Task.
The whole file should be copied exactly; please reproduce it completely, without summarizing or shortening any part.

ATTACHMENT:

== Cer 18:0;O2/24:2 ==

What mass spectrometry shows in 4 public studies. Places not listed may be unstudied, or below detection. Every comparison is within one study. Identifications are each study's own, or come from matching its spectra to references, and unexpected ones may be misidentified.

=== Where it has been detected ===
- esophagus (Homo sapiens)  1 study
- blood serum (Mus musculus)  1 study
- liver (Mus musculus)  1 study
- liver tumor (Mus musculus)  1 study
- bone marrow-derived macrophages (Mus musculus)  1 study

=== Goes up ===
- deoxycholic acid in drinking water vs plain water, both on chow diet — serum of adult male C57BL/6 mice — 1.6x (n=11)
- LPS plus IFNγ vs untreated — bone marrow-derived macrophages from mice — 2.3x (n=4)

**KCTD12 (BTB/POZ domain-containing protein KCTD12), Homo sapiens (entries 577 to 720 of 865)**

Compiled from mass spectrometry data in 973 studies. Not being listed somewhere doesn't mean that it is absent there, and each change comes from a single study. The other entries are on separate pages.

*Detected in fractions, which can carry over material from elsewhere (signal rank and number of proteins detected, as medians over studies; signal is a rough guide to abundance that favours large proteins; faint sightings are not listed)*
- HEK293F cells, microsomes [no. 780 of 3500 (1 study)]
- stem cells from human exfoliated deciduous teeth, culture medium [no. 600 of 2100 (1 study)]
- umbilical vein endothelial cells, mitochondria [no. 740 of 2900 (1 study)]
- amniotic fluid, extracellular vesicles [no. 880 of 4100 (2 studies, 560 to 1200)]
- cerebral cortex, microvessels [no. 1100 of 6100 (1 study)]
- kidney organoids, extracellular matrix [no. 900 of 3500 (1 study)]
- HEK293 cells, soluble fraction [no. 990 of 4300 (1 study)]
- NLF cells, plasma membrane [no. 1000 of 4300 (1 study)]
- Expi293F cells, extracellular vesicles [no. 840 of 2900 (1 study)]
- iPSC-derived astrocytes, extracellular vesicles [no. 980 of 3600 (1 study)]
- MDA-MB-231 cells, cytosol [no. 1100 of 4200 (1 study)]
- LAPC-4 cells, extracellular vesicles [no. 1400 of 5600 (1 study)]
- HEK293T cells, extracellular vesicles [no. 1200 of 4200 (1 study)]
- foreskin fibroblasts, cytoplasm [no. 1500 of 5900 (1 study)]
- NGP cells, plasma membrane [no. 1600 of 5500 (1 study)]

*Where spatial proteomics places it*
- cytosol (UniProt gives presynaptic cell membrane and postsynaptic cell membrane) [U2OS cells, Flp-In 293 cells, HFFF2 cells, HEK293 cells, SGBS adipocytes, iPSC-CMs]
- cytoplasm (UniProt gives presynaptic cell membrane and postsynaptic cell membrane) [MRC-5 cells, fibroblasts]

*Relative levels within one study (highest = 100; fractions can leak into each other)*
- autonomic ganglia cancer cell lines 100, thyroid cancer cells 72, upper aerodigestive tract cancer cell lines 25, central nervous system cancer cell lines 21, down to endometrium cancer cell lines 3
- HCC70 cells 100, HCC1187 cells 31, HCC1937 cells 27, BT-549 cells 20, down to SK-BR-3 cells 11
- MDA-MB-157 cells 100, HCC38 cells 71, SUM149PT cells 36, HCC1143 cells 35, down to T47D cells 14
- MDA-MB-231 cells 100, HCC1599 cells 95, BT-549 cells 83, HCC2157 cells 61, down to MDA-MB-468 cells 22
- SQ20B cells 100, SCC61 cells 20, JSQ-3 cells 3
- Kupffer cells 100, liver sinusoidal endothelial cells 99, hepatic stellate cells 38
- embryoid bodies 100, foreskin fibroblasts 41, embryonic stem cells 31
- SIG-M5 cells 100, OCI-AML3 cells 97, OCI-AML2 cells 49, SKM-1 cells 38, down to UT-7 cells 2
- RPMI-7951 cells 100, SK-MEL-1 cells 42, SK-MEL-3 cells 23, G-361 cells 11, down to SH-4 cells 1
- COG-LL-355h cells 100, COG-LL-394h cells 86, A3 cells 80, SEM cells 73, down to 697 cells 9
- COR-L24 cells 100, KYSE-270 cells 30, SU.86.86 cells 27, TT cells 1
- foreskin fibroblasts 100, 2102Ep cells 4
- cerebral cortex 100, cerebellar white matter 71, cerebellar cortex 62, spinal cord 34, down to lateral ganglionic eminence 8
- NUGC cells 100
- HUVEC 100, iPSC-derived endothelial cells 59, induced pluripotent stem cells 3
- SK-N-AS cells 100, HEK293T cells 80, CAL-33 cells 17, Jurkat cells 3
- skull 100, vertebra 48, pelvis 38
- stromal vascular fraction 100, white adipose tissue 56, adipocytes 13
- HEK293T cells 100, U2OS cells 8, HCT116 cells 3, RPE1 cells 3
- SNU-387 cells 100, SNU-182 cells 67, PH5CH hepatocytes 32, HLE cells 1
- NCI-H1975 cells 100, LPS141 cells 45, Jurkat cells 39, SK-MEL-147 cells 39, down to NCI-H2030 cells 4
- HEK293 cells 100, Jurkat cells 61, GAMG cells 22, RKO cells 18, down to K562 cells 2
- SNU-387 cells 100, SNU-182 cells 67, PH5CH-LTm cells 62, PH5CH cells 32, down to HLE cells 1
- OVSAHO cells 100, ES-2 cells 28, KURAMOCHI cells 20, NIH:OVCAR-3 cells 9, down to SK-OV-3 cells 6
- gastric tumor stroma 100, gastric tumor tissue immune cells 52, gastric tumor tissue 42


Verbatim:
== Cer 18:0;O2/24:2 ==

What mass spectrometry shows in 4 public studies. Places not listed may be unstudied, or below detection. Every comparison is within one study. Identifications are each study's own, or come from matching its spectra to references, and unexpected ones may be misidentified.

=== Where it has been detected ===
- esophagus (Homo sapiens)  1 study
- blood serum (Mus musculus)  1 study
- liver (Mus musculus)  1 study
- liver tumor (Mus musculus)  1 study
- bone marrow-derived macrophages (Mus musculus)  1 study

=== Goes up ===
- deoxycholic acid in drinking water vs plain water, both on chow diet — serum of adult male C57BL/6 mice — 1.6x (n=11)
- LPS plus IFNγ vs untreated — bone marrow-derived macrophages from mice — 2.3x (n=4)

**KCTD12 (BTB/POZ domain-containing protein KCTD12), Homo sapiens (entries 577 to 720 of 865)**

Compiled from mass spectrometry data in 973 studies. Not being listed somewhere doesn't mean that it is absent there, and each change comes from a single study. The other entries are on separate pages.

*Detected in fractions, which can carry over material from elsewhere (signal rank and number of proteins detected, as medians over studies; signal is a rough guide to abundance that favours large proteins; faint sightings are not listed)*
- HEK293F cells, microsomes [no. 780 of 3500 (1 study)]
- stem cells from human exfoliated deciduous teeth, culture medium [no. 600 of 2100 (1 study)]
- umbilical vein endothelial cells, mitochondria [no. 740 of 2900 (1 study)]
- amniotic fluid, extracellular vesicles [no. 880 of 4100 (2 studies, 560 to 1200)]
- cerebral cortex, microvessels [no. 1100 of 6100 (1 study)]
- kidney organoids, extracellular matrix [no. 900 of 3500 (1 study)]
- HEK293 cells, soluble fraction [no. 990 of 4300 (1 study)]
- NLF cells, plasma membrane [no. 1000 of 4300 (1 study)]
- Expi293F cells, extracellular vesicles [no. 840 of 2900 (1 study)]
- iPSC-derived astrocytes, extracellular vesicles [no. 980 of 3600 (1 study)]
- MDA-MB-231 cells, cytosol [no. 1100 of 4200 (1 study)]
- LAPC-4 cells, extracellular vesicles [no. 1400 of 5600 (1 study)]
- HEK293T cells, extracellular vesicles [no. 1200 of 4200 (1 study)]
- foreskin fibroblasts, cytoplasm [no. 1500 of 5900 (1 study)]
- NGP cells, plasma membrane [no. 1600 of 5500 (1 study)]

*Where spatial proteomics places it*
- cytosol (UniProt gives presynaptic cell membrane and postsynaptic cell membrane) [U2OS cells, Flp-In 293 cells, HFFF2 cells, HEK293 cells, SGBS adipocytes, iPSC-CMs]
- cytoplasm (UniProt gives presynaptic cell membrane and postsynaptic cell membrane) [MRC-5 cells, fibroblasts]

*Relative levels within one study (highest = 100; fractions can leak into each other)*
- autonomic ganglia cancer cell lines 100, thyroid cancer cells 72, upper aerodigestive tract cancer cell lines 25, central nervous system cancer cell lines 21, down to endometrium cancer cell lines 3
- HCC70 cells 100, HCC1187 cells 31, HCC1937 cells 27, BT-549 cells 20, down to SK-BR-3 cells 11
- MDA-MB-157 cells 100, HCC38 cells 71, SUM149PT cells 36, HCC1143 cells 35, down to T47D cells 14
- MDA-MB-231 cells 100, HCC1599 cells 95, BT-549 cells 83, HCC2157 cells 61, down to MDA-MB-468 cells 22
- SQ20B cells 100, SCC61 cells 20, JSQ-3 cells 3
- Kupffer cells 100, liver sinusoidal endothelial cells 99, hepatic stellate cells 38
- embryoid bodies 100, foreskin fibroblasts 41, embryonic stem cells 31
- SIG-M5 cells 100, OCI-AML3 cells 97, OCI-AML2 cells 49, SKM-1 cells 38, down to UT-7 cells 2
- RPMI-7951 cells 100, SK-MEL-1 cells 42, SK-MEL-3 cells 23, G-361 cells 11, down to SH-4 cells 1
- COG-LL-355h cells 100, COG-LL-394h cells 86, A3 cells 80, SEM cells 73, down to 697 cells 9
- COR-L24 cells 100, KYSE-270 cells 30, SU.86.86 cells 27, TT cells 1
- foreskin fibroblasts 100, 2102Ep cells 4
- cerebral cortex 100, cerebellar white matter 71, cerebellar cortex 62, spinal cord 34, down to lateral ganglionic eminence 8
- NUGC cells 100
- HUVEC 100, iPSC-derived endothelial cells 59, induced pluripotent stem cells 3
- SK-N-AS cells 100, HEK293T cells 80, CAL-33 cells 17, Jurkat cells 3
- skull 100, vertebra 48, pelvis 38
- stromal vascular fraction 100, white adipose tissue 56, adipocytes 13
- HEK293T cells 100, U2OS cells 8, HCT116 cells 3, RPE1 cells 3
- SNU-387 cells 100, SNU-182 cells 67, PH5CH hepatocytes 32, HLE cells 1
- NCI-H1975 cells 100, LPS141 cells 45, Jurkat cells 39, SK-MEL-147 cells 39, down to NCI-H2030 cells 4
- HEK293 cells 100, Jurkat cells 61, GAMG cells 22, RKO cells 18, down to K562 cells 2
- SNU-387 cells 100, SNU-182 cells 67, PH5CH-LTm cells 62, PH5CH cells 32, down to HLE cells 1
- OVSAHO cells 100, ES-2 cells 28, KURAMOCHI cells 20, NIH:OVCAR-3 cells 9, down to SK-OV-3 cells 6
- gastric tumor stroma 100, gastric tumor tissue immune cells 52, gastric tumor tissue 42